It is the object of the present invention to provide a new and simple electrical vehicle, for road or other transportation, which is also suitable for being operated by automatic or remote control, having a relatively small number of parts, and being low in cost and in current expenses, simple in maintenance and safe to passengers.
In one of its broadest aspects, the new electrical vehicle comprises a chassis, and at least one pair of driven wheels, tiltable about a substantially vertical pivot, or two pivots, being excentrical to the vertical center of the wheel (as common in the front wheels of conventional motor cars and as illustrated in FIG. 5 of the accompanying drawing figures).
The one pair of opposite pivots in the tiltable driven wheels, are fixed two short arms, interconnected pivotedly by a connecting rod. Both short arms together with the connecting rod, ascribe substantially a trapezoid, so as to assist in maintaining the correct relative tilt angles of the tiltable driven wheels, for each possible curvature of track to be followed by the vehicle, said connecting rod serving also for transferring the driving torque from the tiltable driven wheels to the chassis.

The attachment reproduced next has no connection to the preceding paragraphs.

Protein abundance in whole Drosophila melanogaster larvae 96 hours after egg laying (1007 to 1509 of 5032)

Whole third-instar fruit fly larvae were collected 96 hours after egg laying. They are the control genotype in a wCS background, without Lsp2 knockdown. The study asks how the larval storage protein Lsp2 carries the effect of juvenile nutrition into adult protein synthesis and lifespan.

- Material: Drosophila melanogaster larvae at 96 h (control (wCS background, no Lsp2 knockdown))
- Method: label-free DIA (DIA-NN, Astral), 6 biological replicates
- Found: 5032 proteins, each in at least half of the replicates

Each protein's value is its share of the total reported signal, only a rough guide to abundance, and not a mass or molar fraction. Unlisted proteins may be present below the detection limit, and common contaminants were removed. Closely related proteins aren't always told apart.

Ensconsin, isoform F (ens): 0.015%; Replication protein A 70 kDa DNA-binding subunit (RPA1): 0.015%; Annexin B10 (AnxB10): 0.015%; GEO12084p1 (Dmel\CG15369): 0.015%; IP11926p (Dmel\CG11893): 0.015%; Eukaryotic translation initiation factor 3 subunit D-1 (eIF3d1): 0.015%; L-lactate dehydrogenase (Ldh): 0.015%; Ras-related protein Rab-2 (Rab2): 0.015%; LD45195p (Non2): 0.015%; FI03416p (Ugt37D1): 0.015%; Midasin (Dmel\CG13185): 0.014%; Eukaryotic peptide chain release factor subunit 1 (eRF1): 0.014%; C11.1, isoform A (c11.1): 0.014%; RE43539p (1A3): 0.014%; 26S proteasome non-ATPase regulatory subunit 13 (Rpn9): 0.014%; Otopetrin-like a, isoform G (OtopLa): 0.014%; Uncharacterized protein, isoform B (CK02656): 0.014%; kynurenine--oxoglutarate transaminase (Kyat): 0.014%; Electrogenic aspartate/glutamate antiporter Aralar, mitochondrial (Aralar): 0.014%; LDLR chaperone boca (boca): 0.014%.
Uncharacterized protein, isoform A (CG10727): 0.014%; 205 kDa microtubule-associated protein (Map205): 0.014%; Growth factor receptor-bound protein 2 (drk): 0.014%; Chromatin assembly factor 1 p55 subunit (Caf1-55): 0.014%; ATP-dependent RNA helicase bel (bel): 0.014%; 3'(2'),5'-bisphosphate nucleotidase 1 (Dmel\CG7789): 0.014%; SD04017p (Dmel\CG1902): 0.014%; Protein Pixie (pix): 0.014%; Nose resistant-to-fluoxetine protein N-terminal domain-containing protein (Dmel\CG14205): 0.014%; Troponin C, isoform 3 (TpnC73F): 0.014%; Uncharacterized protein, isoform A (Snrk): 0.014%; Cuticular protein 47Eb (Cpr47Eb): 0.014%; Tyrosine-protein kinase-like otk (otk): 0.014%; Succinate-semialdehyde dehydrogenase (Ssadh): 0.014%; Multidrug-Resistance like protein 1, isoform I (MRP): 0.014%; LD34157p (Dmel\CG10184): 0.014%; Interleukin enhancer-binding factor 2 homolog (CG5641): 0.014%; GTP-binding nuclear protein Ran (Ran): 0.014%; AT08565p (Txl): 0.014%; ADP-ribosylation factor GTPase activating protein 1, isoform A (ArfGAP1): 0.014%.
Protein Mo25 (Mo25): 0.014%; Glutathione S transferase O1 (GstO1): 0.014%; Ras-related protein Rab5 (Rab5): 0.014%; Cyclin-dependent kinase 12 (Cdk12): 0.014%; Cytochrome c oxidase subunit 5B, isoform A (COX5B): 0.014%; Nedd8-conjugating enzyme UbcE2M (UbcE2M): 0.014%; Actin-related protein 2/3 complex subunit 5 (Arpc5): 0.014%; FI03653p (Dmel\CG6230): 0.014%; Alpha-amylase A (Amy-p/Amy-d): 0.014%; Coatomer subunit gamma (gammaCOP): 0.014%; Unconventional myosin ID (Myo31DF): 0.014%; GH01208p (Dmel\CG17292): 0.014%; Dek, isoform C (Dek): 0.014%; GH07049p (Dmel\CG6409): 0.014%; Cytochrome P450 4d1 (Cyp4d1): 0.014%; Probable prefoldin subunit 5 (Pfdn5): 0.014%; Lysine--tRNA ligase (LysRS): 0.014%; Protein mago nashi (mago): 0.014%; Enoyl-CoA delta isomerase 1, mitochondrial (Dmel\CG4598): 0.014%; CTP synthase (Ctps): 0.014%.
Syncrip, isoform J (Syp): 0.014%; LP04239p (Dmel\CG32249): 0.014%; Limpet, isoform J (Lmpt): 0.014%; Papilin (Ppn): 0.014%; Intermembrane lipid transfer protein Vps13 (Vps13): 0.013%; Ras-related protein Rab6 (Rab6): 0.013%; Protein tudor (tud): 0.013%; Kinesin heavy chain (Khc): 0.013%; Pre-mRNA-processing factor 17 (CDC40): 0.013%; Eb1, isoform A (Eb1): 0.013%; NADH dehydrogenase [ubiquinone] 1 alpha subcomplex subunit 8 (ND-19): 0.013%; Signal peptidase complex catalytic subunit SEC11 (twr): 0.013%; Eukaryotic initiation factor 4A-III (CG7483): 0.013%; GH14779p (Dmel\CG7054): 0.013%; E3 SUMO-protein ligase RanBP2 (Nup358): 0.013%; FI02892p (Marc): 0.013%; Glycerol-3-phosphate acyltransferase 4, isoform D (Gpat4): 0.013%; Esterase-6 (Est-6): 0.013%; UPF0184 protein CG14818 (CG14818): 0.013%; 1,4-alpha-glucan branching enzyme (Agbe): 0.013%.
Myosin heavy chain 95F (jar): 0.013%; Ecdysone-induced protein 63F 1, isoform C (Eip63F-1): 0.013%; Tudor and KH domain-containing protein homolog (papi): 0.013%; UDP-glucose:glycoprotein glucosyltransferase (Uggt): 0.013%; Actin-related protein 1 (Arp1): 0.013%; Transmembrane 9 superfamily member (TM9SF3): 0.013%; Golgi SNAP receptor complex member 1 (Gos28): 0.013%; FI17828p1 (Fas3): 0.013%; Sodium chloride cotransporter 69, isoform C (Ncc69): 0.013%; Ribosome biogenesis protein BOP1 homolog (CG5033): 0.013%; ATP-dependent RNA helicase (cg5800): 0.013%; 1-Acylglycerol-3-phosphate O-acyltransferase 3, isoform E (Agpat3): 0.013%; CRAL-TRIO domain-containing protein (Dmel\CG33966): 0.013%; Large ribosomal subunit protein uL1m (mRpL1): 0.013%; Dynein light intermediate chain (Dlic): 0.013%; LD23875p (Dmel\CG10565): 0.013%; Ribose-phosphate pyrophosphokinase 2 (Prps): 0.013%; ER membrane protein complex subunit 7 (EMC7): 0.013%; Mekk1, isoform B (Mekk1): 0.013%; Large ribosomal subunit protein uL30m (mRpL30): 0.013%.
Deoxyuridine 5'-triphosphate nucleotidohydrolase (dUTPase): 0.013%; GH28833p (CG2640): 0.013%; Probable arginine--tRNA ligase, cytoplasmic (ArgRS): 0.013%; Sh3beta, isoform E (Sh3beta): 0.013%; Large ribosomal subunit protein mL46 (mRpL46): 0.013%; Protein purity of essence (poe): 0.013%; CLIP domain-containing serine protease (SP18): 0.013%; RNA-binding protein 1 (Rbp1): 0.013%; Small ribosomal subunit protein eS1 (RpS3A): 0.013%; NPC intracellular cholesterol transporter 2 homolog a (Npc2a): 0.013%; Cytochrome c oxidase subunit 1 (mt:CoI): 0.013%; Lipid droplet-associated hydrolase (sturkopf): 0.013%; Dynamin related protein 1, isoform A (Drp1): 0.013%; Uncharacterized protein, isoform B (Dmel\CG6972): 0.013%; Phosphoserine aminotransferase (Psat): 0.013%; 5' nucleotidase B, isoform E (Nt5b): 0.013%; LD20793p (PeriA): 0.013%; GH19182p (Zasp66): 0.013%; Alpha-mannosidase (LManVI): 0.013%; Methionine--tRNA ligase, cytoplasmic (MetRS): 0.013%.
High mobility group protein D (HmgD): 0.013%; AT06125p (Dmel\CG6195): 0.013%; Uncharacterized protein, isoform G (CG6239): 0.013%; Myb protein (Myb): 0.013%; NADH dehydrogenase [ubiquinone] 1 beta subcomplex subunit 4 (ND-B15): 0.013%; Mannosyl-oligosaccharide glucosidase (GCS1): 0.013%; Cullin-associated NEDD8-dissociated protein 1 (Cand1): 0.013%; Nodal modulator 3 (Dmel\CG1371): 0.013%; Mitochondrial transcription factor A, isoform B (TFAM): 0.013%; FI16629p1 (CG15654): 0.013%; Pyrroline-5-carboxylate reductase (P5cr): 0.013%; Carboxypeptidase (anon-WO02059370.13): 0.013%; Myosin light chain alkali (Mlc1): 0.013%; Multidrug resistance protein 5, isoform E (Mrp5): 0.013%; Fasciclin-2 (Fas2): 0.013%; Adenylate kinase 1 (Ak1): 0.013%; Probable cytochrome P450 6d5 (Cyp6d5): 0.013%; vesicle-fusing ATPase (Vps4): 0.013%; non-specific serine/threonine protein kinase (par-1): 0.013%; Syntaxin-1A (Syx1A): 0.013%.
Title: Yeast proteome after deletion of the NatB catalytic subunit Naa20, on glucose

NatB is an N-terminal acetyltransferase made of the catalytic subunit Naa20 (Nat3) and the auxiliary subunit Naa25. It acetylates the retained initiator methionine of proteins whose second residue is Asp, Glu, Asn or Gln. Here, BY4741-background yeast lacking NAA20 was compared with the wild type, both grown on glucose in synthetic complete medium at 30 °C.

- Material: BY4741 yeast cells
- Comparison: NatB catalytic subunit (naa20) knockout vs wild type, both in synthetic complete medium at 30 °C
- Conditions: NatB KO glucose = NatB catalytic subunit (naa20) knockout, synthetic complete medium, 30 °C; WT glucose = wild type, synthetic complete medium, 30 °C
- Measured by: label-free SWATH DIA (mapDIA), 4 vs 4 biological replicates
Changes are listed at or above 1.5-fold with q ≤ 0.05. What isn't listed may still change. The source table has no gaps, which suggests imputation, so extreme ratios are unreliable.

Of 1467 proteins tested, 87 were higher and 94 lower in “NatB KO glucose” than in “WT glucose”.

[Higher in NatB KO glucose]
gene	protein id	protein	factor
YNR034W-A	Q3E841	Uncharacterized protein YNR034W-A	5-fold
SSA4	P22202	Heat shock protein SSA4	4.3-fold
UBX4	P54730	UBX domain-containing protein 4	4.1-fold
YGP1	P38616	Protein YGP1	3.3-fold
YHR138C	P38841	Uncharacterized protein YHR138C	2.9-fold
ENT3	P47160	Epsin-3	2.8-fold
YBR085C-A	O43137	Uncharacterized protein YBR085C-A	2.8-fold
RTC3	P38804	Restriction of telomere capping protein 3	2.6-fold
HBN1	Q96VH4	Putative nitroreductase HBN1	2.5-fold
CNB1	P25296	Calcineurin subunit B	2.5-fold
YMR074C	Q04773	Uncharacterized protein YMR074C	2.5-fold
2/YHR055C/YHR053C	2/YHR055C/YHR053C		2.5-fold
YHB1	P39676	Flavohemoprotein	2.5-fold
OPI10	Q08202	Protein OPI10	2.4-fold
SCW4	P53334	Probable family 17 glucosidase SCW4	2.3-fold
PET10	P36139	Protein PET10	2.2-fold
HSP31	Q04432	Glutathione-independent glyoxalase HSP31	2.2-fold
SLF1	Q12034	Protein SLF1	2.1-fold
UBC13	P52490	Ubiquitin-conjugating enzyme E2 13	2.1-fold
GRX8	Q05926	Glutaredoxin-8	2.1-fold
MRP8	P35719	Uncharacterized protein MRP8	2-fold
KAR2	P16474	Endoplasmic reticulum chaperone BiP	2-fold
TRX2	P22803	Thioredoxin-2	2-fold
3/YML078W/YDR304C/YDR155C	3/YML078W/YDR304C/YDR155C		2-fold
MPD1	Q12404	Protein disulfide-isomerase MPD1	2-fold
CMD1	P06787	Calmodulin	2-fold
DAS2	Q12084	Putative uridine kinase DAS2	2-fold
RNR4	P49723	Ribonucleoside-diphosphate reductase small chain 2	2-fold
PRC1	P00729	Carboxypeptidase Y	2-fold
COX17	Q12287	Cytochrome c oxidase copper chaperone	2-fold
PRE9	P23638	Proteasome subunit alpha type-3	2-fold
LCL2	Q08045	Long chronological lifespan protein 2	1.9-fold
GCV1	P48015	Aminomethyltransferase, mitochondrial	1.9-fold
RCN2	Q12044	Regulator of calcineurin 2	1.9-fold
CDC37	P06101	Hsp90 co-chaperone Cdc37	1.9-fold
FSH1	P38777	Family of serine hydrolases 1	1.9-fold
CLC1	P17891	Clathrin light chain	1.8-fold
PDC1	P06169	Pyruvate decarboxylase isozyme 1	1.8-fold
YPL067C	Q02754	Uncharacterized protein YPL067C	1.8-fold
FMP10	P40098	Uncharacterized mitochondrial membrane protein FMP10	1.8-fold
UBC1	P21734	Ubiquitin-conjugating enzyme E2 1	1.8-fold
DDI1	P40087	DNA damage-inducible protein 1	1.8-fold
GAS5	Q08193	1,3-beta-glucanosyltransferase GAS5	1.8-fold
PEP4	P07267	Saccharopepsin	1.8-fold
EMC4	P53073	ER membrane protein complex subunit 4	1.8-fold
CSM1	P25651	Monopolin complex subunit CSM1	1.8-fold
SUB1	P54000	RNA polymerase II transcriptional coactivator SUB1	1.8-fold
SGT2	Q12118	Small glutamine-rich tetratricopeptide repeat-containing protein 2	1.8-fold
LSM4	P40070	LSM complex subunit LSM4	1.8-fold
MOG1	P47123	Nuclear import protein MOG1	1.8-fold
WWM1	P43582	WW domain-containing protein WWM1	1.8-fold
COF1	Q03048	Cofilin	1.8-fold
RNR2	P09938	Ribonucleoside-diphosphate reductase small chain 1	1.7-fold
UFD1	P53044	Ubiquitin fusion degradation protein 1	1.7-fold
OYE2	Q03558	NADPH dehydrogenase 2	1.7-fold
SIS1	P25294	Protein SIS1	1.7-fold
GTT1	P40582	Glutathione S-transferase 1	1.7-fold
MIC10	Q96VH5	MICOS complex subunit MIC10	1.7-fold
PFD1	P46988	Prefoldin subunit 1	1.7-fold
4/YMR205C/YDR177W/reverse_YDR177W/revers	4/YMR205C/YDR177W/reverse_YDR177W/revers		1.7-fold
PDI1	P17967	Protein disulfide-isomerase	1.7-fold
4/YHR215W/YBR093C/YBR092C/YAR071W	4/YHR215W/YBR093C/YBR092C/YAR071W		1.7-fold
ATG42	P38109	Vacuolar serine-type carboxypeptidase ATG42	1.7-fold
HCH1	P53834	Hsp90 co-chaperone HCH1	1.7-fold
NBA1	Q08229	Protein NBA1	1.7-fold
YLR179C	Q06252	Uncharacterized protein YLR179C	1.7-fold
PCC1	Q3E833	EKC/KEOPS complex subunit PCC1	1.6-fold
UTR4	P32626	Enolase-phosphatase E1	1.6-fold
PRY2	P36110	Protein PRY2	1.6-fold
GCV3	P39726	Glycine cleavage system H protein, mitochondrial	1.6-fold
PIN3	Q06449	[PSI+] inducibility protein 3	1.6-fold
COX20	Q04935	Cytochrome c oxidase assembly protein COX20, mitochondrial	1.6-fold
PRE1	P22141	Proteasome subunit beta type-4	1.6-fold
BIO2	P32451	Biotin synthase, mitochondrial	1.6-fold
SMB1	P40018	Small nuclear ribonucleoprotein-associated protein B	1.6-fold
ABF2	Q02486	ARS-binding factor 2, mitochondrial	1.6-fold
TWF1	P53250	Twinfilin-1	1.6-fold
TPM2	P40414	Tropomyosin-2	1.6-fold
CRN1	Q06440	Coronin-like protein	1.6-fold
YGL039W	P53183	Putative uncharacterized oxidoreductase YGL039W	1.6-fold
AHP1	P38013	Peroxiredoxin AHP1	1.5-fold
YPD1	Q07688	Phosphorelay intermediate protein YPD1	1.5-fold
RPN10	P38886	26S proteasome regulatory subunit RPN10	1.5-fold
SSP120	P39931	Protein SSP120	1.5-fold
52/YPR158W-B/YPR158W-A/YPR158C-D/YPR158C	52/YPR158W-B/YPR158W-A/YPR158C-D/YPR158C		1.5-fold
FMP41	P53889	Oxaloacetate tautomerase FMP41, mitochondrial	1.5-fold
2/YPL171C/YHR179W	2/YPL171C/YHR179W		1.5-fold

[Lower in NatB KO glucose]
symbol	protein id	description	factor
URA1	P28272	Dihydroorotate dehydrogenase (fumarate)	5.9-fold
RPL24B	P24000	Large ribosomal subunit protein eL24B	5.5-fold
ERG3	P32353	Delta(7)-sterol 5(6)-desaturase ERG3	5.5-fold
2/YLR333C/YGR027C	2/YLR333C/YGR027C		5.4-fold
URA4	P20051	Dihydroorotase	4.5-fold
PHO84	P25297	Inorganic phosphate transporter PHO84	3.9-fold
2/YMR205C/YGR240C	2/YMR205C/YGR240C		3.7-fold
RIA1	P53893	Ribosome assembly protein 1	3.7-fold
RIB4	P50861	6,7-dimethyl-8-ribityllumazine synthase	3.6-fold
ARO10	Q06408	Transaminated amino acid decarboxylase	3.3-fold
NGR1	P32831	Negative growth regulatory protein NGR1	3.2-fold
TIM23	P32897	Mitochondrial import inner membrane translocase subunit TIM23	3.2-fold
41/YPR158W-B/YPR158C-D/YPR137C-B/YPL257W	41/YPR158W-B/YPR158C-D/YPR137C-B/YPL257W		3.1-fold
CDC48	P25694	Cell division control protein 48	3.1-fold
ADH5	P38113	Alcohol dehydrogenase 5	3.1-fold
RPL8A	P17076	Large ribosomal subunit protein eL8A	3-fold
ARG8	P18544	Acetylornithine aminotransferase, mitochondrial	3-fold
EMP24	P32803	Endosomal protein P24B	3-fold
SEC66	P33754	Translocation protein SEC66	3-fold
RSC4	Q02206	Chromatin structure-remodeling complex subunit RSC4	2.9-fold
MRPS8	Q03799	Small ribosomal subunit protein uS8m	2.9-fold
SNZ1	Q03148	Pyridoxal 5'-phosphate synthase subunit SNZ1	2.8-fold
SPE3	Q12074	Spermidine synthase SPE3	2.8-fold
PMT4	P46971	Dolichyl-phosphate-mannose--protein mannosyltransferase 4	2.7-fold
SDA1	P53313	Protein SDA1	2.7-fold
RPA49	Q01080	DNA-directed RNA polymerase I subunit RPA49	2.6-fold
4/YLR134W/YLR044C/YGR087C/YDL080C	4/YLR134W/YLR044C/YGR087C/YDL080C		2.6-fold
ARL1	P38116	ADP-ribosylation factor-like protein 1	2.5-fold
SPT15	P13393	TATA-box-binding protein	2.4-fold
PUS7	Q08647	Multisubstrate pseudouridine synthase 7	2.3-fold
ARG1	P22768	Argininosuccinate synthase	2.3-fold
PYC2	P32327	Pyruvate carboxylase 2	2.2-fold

Each driven wheel incorporates a built-in electrical motor, and at least in one pair of driven wheels (but possibly in more), each wheel incorporates a braking unit, such as an electromagnetic brake of the known type, or any other kind.
The new electrical vehicle also comprises an electrical battery, a computerized or any other programmable control system, a power supply, sensing or measuring elements, a wiring system which may be a regular one or of a rigid type, or built into the vehicle parts (as the battery body, control system, chassis or seats), one or more driving control units in form of a joy stick or a handle or a wheel, or a pedal, or any other kind. The vehicle may also comprise a body, bumpers, and other typical motor car accessories. The structure and location of the wheels in this vehicle, enable it to be driven on external roads, like any conventional motor car, whereas the known types of "automated guided vehicles" are usually intended for internal transportation only, or to well prepared sites.